Şişko Osman is Bilgin Aksoy's maternal uncle. Their education in their profession determined their viewpoints about carpets. Bilgin Aksoy tells that their business goes hand in hand with art.
'This business cannot be done without love. Because the carpets and kilims we sell are works of art. They are the hand and eye labors of young Anatolian girls who sit in front of looms. For us, these carpets are as worthy as Picasso's work. An apprentice learns what the master teaches. Mr. Osman spent long years in this business and has a very deep accumulation of knowledge. He taught us everything we know. He shared with us all of his accumulated knowledge.'
How was this knowledge accumulated? During our conversation we looked for the answer: Discipline. When he united the love of carpets that comes from his genes with education and inner disciplines this accumulation came forward. According to his son and nephew, Osman Şenel read and traveled round-the-clock. Not to try recognizing the carpets that came in front of him, but to go to see them personally made him happy. The oldest family member, that is to say his father's grandfather worked at the carpet trade although his father was a producer of prayer beads. These genetic featuers were also handed down to the son and nephew.
While he was talking of their master Şişko Osman, who taught them this business, he gave an example that explain everything.
'A rich French buyer came. He had a three story house in France. He gave one of the stories to his son. He wanted to buy a carpet for him. The man talked my father while we were spreading the goods. My father stopped the service for a moment. He began to talk about something with the Frenchman. The Frenchman had had coffe and tea. He stood up some time later and went out thanking us. We did not understand what happened. Then my father explained. The Frenchman had wanted a kilim to spread under a billards table in the flat that he had given to his son. When my father learned this, he asked the Frenchman if he could put a work of Picasso's under this table. The man had answered "No." At that time my father had said to him, "That's why I won't sell this kilim to you. Excuse me."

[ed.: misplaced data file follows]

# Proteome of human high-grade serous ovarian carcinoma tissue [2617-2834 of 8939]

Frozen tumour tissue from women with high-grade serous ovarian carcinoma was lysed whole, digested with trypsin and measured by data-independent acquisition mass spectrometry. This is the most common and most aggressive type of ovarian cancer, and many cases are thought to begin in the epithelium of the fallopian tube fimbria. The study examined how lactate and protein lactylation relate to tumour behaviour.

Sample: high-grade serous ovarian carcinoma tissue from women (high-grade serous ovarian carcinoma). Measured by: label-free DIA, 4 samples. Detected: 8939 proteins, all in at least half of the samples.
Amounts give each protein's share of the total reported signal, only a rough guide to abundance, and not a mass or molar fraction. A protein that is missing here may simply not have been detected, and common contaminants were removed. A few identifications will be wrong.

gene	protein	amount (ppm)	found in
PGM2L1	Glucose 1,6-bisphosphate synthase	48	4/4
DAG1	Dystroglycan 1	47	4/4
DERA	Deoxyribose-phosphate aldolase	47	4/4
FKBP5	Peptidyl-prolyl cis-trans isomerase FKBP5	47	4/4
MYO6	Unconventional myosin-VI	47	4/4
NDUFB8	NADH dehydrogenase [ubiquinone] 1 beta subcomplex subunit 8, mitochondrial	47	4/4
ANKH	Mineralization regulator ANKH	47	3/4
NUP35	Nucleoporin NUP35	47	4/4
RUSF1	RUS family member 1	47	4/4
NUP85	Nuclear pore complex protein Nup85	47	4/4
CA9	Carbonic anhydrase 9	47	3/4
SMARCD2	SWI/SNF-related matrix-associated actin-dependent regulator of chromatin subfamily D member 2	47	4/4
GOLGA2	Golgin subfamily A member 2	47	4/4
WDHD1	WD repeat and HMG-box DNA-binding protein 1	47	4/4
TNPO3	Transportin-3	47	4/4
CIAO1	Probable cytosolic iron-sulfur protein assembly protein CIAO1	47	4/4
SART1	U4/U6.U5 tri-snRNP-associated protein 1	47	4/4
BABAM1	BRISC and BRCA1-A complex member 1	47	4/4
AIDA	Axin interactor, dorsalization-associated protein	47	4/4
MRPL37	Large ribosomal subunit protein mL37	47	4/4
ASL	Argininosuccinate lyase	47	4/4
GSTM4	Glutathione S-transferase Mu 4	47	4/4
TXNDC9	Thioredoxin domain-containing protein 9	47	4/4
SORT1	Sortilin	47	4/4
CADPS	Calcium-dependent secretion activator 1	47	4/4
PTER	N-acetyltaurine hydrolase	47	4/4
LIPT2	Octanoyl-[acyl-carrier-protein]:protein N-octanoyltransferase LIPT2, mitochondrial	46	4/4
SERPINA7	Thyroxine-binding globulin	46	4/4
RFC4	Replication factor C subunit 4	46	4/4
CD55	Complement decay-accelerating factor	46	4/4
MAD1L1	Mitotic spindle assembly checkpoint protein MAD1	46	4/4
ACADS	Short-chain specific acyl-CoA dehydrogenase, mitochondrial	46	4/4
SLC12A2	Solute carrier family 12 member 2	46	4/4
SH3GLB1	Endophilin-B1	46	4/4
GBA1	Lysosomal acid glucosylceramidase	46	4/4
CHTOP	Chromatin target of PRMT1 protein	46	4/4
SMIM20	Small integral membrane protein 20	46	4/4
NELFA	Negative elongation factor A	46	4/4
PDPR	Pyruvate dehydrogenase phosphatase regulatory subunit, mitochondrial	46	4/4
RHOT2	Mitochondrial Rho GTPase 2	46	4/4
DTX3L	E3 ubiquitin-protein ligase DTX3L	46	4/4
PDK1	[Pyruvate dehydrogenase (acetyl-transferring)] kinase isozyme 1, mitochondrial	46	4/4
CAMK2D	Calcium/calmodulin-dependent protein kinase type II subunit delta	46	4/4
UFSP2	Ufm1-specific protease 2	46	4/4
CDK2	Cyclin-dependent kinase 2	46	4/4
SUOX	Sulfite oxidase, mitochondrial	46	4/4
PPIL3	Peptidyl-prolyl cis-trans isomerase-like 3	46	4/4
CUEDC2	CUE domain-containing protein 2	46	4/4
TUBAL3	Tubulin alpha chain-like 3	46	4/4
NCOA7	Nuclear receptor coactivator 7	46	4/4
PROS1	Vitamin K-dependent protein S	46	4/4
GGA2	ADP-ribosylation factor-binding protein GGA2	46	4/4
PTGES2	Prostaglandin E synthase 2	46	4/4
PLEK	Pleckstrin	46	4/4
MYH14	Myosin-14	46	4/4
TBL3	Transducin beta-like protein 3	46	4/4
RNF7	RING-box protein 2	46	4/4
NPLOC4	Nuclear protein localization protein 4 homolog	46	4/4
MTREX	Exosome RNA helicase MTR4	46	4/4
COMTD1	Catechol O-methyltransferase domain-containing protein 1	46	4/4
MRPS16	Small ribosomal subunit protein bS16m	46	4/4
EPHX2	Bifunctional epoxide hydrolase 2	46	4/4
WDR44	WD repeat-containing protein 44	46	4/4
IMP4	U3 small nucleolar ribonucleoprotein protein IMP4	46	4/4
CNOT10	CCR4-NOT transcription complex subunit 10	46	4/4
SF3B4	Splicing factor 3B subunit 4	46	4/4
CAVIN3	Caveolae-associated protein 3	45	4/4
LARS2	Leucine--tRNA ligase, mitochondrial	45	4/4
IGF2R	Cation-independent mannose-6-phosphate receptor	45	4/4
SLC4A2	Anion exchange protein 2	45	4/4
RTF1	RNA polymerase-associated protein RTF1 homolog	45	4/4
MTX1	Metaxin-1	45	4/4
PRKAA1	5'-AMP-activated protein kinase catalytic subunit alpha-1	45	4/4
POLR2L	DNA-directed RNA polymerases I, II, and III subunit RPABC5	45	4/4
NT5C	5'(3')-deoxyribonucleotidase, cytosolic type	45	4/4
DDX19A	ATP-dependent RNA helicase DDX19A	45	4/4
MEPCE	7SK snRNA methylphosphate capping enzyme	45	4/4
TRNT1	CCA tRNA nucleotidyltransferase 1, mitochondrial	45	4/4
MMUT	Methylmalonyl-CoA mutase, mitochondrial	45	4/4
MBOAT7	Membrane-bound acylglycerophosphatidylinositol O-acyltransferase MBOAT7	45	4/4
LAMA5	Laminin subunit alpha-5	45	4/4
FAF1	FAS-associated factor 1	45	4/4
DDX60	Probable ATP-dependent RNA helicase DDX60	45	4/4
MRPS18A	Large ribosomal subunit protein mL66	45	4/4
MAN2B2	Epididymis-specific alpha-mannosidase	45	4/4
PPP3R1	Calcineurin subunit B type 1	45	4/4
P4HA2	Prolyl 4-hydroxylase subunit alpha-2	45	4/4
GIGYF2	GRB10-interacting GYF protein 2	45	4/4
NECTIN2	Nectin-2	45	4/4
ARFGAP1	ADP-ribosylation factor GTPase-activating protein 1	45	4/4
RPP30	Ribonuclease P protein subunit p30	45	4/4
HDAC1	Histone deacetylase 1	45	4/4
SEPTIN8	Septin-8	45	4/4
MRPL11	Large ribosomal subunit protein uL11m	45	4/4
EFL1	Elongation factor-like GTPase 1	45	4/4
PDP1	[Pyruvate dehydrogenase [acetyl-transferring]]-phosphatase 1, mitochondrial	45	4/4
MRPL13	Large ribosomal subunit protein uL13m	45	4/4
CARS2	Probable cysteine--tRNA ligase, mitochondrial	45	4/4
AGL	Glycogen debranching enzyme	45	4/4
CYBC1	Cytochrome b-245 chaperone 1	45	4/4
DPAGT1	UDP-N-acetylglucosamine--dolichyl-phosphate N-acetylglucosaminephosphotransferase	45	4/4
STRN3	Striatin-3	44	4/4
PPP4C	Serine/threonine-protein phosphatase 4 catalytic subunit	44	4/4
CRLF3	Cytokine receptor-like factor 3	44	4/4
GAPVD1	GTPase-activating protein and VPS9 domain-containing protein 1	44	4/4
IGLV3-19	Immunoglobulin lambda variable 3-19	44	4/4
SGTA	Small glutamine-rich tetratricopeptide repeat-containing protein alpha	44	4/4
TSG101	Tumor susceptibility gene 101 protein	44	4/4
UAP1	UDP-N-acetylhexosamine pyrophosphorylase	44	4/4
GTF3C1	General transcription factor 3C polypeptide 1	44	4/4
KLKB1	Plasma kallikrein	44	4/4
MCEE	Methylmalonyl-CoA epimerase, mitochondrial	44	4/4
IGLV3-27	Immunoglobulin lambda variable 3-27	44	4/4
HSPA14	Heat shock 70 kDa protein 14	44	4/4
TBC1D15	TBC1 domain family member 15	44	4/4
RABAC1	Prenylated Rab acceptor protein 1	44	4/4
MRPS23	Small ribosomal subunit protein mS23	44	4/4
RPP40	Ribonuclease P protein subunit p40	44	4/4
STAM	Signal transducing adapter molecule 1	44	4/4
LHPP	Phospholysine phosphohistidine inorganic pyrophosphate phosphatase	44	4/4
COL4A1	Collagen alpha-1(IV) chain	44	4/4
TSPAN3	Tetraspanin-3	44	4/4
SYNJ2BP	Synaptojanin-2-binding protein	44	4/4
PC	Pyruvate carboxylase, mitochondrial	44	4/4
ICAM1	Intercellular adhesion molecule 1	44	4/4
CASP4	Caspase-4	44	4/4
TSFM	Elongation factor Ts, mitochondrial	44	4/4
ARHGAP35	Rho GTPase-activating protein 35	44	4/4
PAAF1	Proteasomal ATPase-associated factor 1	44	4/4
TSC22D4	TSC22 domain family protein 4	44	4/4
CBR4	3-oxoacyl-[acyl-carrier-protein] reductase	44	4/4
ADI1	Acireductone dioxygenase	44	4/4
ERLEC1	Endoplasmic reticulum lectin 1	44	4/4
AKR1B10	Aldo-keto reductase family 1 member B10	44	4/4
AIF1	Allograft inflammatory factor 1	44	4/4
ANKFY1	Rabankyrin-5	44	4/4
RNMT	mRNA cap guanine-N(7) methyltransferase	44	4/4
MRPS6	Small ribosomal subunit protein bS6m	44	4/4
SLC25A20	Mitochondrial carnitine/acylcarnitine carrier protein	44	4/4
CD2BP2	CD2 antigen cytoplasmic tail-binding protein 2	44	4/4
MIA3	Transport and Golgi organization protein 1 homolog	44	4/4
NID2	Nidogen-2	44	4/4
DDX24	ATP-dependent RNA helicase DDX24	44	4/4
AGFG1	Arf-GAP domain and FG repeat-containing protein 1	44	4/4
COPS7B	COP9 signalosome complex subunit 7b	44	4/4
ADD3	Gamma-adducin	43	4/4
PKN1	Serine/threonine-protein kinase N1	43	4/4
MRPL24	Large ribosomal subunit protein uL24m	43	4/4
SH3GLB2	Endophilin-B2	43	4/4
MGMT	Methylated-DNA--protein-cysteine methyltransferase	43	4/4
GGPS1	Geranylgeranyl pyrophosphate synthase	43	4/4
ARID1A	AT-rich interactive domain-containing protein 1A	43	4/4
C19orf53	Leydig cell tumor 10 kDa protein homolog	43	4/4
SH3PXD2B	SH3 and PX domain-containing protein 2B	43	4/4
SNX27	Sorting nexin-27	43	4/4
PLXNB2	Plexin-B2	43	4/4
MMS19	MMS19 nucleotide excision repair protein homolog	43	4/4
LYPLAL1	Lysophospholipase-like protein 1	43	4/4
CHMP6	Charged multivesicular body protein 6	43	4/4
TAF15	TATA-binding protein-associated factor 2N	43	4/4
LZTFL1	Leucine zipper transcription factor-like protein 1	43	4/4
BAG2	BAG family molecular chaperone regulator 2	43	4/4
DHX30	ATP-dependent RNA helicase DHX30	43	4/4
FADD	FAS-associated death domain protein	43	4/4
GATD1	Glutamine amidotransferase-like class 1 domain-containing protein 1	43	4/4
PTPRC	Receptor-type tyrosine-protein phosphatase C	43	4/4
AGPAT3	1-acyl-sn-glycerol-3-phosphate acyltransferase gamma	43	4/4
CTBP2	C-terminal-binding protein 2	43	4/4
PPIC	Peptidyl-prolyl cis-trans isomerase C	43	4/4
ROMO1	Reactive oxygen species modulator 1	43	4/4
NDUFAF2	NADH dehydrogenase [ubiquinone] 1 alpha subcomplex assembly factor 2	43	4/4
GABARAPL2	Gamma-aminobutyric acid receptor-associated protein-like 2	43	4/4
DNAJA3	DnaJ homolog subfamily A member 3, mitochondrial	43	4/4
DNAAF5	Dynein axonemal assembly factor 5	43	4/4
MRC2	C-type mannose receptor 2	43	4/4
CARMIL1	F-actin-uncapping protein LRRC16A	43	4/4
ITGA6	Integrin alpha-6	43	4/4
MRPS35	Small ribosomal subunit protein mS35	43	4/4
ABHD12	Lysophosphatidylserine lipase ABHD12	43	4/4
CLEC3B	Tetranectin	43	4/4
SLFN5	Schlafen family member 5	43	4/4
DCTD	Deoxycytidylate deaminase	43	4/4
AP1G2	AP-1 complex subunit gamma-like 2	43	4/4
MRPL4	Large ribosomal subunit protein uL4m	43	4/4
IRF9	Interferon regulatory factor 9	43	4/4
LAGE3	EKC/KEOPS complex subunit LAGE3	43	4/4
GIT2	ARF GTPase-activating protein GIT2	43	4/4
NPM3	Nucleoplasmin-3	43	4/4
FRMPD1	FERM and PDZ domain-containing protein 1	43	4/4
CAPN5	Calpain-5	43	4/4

'We sell value to the people. We want to sell to those who are aware of this fact.'
It can not be expected that a person like Şişko Osman, who fell in love with carpets and shared his love with others, did not set aside a few drops of this ocean for himself. According to the words of his nephew, when he found pieces to sell he did not neglect to set some apart for himself.
'Mr.Osman has his own collection. There are some pieces there that are not sold in this shop, but are kept with the aim of exhibiting to those who love this business. That is to say we assign the rarest pieces for ourselves. This collection that I mentioned is one of the best collections in the world. In fact he is a Turkish handcrafts expert who is respected in the international platform.'
Carpet love spread to Nurullah Şenel and became an energizer for him to go and see the beautiful Anatolian carpets rarely found in the world, in their own places. He says each trip to Anatolia is an unique pleasure.
Yet the new carpets are more ordinary than the old ones. For this reason it is necessary to take trips and investigate more and more. Nurullah Şenel tells his observation on this matter.
'But the view is completely opposite today. Nothing is original anymore. Newly produced carpets are never the same. Nowadays almost everything is produced in plants. In spite of the very beautiful quality of productions of today, it is extremly difficult to find the carpets we seek. These changes hurt people like us who consider the thing they sell as a fine work of art. But we keep going back and back to Anatolia and never give up.'
It is impossible not be impressed with the lives that have been devoted to find the most beautiful pattern and the most beautiful color. Nurullah Şenel showed us the spring of this river when our conversation in which we tried to find the foundation of this passion handed down from father to son and from maternal uncle to nephew, was about to conclude.
'My father continuously says that our business means everything to us. For this reason his advice to us is to do it with love without failing. He wants us to read and to investigate continuously. He tells us, "Never say I get there but always want more" He tells that we shouldn't say that we've learned everything in this business. Because according to him, this business has no end. My father always says that we have to be thankful for selling the things produced from a holy animal with eye and hand labor in a beautiful place like that.'